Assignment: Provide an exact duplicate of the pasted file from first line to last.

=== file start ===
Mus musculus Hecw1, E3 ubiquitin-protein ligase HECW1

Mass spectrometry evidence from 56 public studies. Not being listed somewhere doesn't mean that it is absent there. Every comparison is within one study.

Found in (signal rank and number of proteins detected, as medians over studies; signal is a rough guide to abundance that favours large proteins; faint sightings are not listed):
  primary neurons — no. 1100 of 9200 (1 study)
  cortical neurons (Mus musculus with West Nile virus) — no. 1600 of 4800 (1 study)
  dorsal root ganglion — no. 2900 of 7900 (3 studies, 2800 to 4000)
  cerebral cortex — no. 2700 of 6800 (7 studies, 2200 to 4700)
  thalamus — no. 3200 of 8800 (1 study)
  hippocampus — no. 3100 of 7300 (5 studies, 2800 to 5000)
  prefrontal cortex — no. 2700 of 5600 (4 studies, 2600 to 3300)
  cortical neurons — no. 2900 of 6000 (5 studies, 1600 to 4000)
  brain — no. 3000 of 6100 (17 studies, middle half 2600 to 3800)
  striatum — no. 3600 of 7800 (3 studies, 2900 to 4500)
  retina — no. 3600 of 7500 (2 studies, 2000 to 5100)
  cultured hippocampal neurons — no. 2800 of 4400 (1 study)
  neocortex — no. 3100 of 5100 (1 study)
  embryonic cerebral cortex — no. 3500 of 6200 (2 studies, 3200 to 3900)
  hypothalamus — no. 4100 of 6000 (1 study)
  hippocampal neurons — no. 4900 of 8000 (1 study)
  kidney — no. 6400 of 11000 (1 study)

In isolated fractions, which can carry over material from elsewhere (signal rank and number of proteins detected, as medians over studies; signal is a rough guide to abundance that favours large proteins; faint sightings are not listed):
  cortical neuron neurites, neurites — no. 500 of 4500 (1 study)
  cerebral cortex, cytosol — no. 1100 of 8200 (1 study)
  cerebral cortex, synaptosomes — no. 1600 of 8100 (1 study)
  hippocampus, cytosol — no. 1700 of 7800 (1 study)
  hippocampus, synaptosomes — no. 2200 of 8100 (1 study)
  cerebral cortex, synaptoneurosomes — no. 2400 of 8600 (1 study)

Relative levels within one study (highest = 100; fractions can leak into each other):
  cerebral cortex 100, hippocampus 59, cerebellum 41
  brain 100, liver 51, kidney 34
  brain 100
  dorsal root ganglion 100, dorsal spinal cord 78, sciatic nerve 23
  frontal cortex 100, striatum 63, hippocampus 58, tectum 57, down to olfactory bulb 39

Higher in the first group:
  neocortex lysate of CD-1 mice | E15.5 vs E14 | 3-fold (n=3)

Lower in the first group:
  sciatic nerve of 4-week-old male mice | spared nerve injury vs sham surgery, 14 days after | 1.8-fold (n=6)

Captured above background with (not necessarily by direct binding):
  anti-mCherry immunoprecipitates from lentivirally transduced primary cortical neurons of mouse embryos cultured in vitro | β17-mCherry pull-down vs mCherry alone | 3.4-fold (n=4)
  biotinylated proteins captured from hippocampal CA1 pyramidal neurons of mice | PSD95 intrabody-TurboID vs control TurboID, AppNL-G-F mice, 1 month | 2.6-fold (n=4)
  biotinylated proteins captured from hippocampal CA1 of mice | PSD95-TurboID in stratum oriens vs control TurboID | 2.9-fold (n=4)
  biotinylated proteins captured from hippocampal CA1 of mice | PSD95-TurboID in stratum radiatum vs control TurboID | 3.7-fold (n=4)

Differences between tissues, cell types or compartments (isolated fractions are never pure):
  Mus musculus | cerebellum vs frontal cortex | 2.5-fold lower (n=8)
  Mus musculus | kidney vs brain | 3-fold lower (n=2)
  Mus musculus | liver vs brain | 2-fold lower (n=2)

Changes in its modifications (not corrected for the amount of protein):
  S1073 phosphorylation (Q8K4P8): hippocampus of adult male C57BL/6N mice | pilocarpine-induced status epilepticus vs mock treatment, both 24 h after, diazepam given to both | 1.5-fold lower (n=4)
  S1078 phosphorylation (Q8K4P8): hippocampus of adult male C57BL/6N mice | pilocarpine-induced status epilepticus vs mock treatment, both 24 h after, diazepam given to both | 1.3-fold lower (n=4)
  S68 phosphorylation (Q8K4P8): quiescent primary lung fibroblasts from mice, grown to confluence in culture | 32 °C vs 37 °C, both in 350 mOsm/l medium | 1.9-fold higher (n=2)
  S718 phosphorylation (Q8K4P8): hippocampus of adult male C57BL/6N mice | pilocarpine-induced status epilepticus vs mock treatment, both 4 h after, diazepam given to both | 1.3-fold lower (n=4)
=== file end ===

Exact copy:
Mus musculus Hecw1, E3 ubiquitin-protein ligase HECW1

Mass spectrometry evidence from 56 public studies. Not being listed somewhere doesn't mean that it is absent there. Every comparison is within one study.

Found in (signal rank and number of proteins detected, as medians over studies; signal is a rough guide to abundance that favours large proteins; faint sightings are not listed):
  primary neurons — no. 1100 of 9200 (1 study)
  cortical neurons (Mus musculus with West Nile virus) — no. 1600 of 4800 (1 study)
  dorsal root ganglion — no. 2900 of 7900 (3 studies, 2800 to 4000)
  cerebral cortex — no. 2700 of 6800 (7 studies, 2200 to 4700)
  thalamus — no. 3200 of 8800 (1 study)
  hippocampus — no. 3100 of 7300 (5 studies, 2800 to 5000)
  prefrontal cortex — no. 2700 of 5600 (4 studies, 2600 to 3300)
  cortical neurons — no. 2900 of 6000 (5 studies, 1600 to 4000)
  brain — no. 3000 of 6100 (17 studies, middle half 2600 to 3800)
  striatum — no. 3600 of 7800 (3 studies, 2900 to 4500)
  retina — no. 3600 of 7500 (2 studies, 2000 to 5100)
  cultured hippocampal neurons — no. 2800 of 4400 (1 study)
  neocortex — no. 3100 of 5100 (1 study)
  embryonic cerebral cortex — no. 3500 of 6200 (2 studies, 3200 to 3900)
  hypothalamus — no. 4100 of 6000 (1 study)
  hippocampal neurons — no. 4900 of 8000 (1 study)
  kidney — no. 6400 of 11000 (1 study)

In isolated fractions, which can carry over material from elsewhere (signal rank and number of proteins detected, as medians over studies; signal is a rough guide to abundance that favours large proteins; faint sightings are not listed):
  cortical neuron neurites, neurites — no. 500 of 4500 (1 study)
  cerebral cortex, cytosol — no. 1100 of 8200 (1 study)
  cerebral cortex, synaptosomes — no. 1600 of 8100 (1 study)
  hippocampus, cytosol — no. 1700 of 7800 (1 study)
  hippocampus, synaptosomes — no. 2200 of 8100 (1 study)
  cerebral cortex, synaptoneurosomes — no. 2400 of 8600 (1 study)

Relative levels within one study (highest = 100; fractions can leak into each other):
  cerebral cortex 100, hippocampus 59, cerebellum 41
  brain 100, liver 51, kidney 34
  brain 100
  dorsal root ganglion 100, dorsal spinal cord 78, sciatic nerve 23
  frontal cortex 100, striatum 63, hippocampus 58, tectum 57, down to olfactory bulb 39

Higher in the first group:
  neocortex lysate of CD-1 mice | E15.5 vs E14 | 3-fold (n=3)

Lower in the first group:
  sciatic nerve of 4-week-old male mice | spared nerve injury vs sham surgery, 14 days after | 1.8-fold (n=6)

Captured above background with (not necessarily by direct binding):
  anti-mCherry immunoprecipitates from lentivirally transduced primary cortical neurons of mouse embryos cultured in vitro | β17-mCherry pull-down vs mCherry alone | 3.4-fold (n=4)
  biotinylated proteins captured from hippocampal CA1 pyramidal neurons of mice | PSD95 intrabody-TurboID vs control TurboID, AppNL-G-F mice, 1 month | 2.6-fold (n=4)
  biotinylated proteins captured from hippocampal CA1 of mice | PSD95-TurboID in stratum oriens vs control TurboID | 2.9-fold (n=4)
  biotinylated proteins captured from hippocampal CA1 of mice | PSD95-TurboID in stratum radiatum vs control TurboID | 3.7-fold (n=4)

Differences between tissues, cell types or compartments (isolated fractions are never pure):
  Mus musculus | cerebellum vs frontal cortex | 2.5-fold lower (n=8)
  Mus musculus | kidney vs brain | 3-fold lower (n=2)
  Mus musculus | liver vs brain | 2-fold lower (n=2)

Changes in its modifications (not corrected for the amount of protein):
  S1073 phosphorylation (Q8K4P8): hippocampus of adult male C57BL/6N mice | pilocarpine-induced status epilepticus vs mock treatment, both 24 h after, diazepam given to both | 1.5-fold lower (n=4)
  S1078 phosphorylation (Q8K4P8): hippocampus of adult male C57BL/6N mice | pilocarpine-induced status epilepticus vs mock treatment, both 24 h after, diazepam given to both | 1.3-fold lower (n=4)
  S68 phosphorylation (Q8K4P8): quiescent primary lung fibroblasts from mice, grown to confluence in culture | 32 °C vs 37 °C, both in 350 mOsm/l medium | 1.9-fold higher (n=2)
  S718 phosphorylation (Q8K4P8): hippocampus of adult male C57BL/6N mice | pilocarpine-induced status epilepticus vs mock treatment, both 4 h after, diazepam given to both | 1.3-fold lower (n=4)